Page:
In forestry, the term logging is sometimes used narrowly to describe the logistics of moving wood from the stump to somewhere outside the forest, usually a sawmill or a lumber yard.

Forest ecology

forest ecosystemforest ecosystemsforest habitat
Today a strong body of research exists regarding the management of forest ecosystems and the genetic improvement of tree species and varieties.
The management of forests is known as forestry, silviculture, and forest management.

Sylwan

Sylwan is the oldest scientific journal covering forestry in the world that is still in print.

Journal of Forestry

Forestry Quarterly
It aims to advance the forestry profession by keeping professional foresters informed about developments and ideas related to the practice of forestry.

Wood industry

timber industrylumber industryforest industry
In many regions the forest industry is of major ecological, economic, and social importance, with the United States producing more timber than any other country in the world. Foresters work for the timber industry, government agencies, conservation groups, local authorities, urban parks boards, citizens' associations, and private landowners.
The wood industry or lumber industry is a—usually private—economic sector concerned with forestry, logging, timber trade, and the production of forest products, timber/lumber, primary forest and wood products (e.g. furniture) and secondary products like wood pulp for the pulp and paper industry.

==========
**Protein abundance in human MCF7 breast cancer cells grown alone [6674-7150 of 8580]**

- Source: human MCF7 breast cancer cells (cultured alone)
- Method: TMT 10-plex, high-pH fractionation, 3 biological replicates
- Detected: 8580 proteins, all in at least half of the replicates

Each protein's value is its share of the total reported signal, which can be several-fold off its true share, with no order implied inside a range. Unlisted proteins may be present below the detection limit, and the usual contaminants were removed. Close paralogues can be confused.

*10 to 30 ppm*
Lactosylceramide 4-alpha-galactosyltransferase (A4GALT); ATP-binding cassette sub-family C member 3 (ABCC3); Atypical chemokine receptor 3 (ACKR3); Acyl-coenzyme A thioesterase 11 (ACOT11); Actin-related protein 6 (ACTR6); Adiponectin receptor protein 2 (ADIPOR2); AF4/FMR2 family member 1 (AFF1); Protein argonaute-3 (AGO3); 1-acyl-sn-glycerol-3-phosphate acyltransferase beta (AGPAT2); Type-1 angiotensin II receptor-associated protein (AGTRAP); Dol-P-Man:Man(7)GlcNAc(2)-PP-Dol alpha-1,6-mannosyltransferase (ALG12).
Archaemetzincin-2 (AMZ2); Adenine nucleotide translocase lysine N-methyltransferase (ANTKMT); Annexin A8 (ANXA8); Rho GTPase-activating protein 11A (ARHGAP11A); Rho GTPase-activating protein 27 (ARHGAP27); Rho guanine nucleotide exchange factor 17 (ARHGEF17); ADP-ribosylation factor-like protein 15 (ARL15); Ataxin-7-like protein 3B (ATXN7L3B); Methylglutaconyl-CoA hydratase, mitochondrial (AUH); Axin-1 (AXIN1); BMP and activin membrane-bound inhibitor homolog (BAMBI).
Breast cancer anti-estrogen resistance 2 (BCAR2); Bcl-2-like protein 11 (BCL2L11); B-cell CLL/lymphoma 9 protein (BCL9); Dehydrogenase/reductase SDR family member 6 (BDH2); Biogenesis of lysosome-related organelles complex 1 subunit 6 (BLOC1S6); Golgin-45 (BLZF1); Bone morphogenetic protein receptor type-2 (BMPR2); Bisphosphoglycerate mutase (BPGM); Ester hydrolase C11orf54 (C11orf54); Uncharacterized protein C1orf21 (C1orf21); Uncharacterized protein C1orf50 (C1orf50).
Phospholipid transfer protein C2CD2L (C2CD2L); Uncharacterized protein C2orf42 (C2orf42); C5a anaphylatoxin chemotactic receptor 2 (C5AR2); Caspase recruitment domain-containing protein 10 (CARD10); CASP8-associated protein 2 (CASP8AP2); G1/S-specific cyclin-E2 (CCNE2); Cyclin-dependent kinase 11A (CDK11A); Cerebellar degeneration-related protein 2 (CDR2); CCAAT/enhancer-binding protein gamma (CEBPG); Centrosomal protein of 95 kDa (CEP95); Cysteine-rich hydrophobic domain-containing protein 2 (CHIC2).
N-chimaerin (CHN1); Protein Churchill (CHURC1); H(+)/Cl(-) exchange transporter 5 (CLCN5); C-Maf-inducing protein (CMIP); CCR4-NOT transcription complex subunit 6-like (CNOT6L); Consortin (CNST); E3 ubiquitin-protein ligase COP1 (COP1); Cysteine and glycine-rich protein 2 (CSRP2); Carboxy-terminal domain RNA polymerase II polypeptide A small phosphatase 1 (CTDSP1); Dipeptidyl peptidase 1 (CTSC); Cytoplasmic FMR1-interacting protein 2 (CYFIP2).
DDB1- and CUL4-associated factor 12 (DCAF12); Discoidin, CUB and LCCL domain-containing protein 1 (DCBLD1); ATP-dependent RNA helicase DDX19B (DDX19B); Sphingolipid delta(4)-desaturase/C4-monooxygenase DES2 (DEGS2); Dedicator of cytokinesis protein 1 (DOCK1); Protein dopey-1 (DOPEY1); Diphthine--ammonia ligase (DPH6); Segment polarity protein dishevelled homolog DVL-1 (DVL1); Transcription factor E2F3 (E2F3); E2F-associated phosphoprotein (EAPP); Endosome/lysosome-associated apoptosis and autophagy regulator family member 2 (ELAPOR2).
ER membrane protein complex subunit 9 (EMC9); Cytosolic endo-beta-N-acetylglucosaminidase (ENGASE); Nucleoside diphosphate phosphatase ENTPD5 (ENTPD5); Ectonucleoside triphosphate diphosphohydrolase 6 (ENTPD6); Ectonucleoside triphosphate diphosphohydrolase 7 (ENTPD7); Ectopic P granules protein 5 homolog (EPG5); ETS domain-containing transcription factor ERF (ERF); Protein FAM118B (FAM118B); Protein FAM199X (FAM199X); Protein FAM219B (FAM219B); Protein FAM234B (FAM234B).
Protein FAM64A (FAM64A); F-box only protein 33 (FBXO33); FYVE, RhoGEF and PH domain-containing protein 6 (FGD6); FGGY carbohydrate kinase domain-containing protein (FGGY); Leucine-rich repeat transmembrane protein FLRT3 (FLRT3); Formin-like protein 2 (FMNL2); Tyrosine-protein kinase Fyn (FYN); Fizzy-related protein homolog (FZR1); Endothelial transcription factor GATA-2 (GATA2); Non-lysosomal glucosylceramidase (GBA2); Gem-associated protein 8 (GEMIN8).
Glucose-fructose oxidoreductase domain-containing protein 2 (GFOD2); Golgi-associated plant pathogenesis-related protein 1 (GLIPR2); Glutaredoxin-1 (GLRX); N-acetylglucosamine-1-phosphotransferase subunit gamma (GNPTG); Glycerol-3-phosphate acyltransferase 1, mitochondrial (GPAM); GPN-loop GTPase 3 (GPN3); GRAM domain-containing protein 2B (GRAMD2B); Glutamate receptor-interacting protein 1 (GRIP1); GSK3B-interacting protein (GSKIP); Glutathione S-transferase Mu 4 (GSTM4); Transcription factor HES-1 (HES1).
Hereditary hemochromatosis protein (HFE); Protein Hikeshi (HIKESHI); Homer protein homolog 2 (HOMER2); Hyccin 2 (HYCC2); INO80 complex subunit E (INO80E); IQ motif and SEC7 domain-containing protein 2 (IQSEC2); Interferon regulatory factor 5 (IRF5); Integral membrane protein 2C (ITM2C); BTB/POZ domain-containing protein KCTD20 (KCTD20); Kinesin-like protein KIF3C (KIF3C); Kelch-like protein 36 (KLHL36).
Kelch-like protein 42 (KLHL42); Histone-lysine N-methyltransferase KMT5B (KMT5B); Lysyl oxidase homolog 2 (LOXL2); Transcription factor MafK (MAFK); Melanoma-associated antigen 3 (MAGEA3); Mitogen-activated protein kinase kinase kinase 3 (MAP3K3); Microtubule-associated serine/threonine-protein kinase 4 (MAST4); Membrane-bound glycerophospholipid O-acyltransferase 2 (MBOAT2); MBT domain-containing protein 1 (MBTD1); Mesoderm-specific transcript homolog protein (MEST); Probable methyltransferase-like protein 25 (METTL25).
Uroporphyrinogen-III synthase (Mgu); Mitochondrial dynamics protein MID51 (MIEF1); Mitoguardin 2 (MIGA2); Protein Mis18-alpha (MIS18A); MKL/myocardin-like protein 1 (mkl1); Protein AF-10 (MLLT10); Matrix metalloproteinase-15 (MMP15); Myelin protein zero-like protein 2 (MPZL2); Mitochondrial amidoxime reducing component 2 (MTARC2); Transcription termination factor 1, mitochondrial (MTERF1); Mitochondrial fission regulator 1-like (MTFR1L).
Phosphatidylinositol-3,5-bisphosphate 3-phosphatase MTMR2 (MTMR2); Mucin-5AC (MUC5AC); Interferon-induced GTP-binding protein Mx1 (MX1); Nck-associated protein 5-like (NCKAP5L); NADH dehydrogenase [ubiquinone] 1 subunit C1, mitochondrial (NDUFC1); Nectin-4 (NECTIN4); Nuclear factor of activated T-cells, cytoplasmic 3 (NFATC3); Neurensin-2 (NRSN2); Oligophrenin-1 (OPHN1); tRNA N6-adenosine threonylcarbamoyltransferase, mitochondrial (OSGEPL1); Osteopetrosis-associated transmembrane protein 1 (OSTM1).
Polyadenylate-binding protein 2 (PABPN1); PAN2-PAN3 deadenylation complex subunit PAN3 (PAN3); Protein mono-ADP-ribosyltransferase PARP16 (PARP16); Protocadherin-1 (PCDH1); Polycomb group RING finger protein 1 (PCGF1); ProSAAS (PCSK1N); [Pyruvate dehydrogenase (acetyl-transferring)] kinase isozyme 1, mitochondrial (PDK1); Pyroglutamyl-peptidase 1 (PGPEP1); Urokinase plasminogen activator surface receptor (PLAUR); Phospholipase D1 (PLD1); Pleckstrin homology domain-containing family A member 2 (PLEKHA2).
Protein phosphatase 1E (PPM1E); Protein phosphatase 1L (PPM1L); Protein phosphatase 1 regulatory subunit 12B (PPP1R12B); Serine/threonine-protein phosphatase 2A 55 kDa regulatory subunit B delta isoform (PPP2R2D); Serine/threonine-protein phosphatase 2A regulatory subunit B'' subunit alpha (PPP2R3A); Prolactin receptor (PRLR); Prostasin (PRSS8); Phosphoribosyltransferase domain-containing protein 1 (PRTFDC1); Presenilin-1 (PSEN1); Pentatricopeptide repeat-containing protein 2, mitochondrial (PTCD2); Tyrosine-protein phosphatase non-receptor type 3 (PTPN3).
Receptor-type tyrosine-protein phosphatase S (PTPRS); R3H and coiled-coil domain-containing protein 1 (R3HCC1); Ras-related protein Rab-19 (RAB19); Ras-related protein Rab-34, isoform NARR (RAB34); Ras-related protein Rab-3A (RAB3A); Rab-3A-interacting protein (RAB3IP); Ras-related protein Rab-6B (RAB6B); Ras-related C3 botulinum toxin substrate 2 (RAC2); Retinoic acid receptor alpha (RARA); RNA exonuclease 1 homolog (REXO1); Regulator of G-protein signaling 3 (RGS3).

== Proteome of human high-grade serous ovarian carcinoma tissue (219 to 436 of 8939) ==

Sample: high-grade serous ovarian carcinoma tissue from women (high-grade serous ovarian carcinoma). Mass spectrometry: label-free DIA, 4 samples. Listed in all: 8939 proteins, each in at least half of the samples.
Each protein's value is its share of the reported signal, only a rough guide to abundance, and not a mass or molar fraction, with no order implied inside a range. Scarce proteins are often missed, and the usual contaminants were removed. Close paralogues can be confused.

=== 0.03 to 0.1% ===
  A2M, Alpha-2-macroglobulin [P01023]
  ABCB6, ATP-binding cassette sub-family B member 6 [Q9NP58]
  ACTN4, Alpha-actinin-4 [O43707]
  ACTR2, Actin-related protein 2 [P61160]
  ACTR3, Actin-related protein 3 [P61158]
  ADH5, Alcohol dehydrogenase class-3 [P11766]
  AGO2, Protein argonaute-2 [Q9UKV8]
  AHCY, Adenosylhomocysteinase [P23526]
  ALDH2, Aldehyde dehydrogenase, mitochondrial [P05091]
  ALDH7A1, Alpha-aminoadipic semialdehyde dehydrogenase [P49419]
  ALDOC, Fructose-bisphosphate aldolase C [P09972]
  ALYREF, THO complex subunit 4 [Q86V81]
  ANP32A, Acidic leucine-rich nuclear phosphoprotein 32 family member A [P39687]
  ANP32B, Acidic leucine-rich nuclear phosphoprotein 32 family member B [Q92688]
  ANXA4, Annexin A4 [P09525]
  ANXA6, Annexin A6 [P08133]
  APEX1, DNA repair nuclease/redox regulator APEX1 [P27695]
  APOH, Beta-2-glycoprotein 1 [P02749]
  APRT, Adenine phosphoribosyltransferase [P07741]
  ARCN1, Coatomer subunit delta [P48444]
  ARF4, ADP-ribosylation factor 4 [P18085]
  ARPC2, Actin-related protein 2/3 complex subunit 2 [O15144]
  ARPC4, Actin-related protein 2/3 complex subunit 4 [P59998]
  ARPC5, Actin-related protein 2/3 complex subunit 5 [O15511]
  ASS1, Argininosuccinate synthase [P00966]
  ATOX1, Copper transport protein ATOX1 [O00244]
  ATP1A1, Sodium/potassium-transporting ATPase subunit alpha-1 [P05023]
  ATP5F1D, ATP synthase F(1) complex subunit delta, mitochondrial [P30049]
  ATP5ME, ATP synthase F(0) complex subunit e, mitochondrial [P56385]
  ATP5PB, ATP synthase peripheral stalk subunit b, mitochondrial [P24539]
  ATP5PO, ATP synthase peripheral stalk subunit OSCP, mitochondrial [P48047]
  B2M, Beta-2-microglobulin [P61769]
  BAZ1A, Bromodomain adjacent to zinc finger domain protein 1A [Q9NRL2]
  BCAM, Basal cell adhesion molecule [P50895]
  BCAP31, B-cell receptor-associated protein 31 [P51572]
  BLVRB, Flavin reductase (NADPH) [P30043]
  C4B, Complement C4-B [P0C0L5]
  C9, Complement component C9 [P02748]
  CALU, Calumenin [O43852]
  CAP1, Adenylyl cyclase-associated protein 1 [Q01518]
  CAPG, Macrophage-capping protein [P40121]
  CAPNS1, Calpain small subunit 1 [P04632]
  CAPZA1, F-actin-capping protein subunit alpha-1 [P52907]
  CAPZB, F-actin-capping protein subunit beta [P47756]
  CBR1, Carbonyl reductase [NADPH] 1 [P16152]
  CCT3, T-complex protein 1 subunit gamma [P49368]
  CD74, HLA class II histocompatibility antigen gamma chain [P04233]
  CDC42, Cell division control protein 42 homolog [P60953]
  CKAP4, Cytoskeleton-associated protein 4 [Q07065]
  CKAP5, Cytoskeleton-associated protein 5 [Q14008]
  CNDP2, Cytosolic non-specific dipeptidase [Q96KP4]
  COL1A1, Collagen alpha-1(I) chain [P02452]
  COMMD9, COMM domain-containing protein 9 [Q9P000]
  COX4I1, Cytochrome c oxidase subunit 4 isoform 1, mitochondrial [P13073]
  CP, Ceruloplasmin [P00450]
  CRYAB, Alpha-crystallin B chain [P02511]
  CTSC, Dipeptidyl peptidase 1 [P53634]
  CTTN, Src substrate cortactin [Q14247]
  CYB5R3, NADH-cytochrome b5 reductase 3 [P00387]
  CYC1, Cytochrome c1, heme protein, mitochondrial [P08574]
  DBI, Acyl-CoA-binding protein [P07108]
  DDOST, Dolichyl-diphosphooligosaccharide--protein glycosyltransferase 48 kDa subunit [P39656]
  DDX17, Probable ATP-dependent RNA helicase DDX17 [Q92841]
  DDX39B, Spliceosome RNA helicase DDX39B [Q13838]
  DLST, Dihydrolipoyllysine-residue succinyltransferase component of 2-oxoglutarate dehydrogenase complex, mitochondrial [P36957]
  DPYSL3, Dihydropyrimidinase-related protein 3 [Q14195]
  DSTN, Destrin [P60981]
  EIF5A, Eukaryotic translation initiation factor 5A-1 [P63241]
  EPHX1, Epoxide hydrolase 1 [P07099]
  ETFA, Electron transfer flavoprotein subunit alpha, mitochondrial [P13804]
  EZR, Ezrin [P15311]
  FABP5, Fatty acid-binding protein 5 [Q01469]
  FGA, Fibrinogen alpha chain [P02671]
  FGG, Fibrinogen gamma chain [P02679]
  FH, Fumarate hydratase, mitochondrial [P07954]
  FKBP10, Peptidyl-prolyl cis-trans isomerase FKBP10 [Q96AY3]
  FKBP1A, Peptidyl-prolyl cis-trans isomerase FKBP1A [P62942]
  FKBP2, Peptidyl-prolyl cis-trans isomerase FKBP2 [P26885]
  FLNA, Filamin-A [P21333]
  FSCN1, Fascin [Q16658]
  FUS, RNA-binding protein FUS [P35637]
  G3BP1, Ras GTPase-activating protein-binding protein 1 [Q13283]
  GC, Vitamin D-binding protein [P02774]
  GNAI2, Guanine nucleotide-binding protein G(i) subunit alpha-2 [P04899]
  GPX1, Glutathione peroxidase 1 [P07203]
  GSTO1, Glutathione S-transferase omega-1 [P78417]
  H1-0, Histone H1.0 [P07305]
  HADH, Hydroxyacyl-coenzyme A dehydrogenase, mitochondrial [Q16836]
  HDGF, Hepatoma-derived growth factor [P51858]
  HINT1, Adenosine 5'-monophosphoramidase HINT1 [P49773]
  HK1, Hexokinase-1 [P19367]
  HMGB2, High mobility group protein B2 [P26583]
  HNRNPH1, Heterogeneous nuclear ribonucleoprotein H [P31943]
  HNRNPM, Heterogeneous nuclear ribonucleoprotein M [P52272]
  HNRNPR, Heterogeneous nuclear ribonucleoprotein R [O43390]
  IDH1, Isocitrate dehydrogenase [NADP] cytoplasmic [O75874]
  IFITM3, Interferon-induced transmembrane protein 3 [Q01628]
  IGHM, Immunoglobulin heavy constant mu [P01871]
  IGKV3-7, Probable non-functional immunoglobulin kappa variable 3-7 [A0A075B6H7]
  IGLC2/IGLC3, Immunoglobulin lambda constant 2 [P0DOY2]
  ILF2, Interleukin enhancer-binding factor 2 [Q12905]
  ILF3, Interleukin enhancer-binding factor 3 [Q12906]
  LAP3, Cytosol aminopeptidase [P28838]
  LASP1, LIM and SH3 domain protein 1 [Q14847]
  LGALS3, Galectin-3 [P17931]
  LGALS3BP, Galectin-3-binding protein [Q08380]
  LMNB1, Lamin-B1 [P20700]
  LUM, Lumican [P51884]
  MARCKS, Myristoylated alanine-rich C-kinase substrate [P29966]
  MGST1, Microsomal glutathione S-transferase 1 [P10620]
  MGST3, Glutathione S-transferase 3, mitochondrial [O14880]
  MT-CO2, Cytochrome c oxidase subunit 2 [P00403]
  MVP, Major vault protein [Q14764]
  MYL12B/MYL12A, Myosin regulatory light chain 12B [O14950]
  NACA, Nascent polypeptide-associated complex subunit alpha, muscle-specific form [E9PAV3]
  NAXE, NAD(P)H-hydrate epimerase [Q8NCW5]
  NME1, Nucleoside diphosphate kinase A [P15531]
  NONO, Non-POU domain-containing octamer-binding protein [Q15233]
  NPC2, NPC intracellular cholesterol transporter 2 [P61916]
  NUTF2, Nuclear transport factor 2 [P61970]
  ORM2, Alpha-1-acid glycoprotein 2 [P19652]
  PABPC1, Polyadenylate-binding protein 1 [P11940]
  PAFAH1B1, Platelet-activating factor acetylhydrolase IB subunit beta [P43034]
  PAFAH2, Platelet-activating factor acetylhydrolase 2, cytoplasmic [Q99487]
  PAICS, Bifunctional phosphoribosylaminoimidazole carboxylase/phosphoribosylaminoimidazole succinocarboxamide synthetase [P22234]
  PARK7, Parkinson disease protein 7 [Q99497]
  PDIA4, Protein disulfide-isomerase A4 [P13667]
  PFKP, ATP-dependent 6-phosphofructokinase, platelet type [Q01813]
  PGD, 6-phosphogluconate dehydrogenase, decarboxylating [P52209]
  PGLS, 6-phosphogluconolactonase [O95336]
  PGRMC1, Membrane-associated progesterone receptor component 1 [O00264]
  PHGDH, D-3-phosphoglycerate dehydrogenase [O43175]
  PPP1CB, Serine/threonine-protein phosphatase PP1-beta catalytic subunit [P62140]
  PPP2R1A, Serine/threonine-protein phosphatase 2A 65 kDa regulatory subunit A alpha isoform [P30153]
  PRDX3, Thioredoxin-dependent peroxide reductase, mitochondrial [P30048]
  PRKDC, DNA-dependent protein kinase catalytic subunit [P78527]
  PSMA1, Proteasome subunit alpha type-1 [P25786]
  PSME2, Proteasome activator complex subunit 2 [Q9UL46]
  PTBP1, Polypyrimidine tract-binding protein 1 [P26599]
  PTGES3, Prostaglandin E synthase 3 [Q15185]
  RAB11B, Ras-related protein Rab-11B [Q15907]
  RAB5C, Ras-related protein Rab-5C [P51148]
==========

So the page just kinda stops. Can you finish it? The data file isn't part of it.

Thinning

thinnedBerry thinningMethods of thinning
Forestry studies also include the development of better methods for the planting, protecting, thinning, controlled burning, felling, extracting, and processing of timber.
In forestry, thinning is the selective removal of trees, primarily undertaken to improve the growth rate or health of the remaining trees.

Biodiversity

diversitybiological diversitybiodiverse
Modern forestry generally embraces a broad range of concerns, in what is known as multiple-use management, including the provision of timber, fuel wood, wildlife habitat, natural water quality management, recreation, landscape and community protection, employment, aesthetically appealing landscapes, biodiversity management, watershed management, erosion control, and preserving forests as "sinks" for atmospheric carbon dioxide.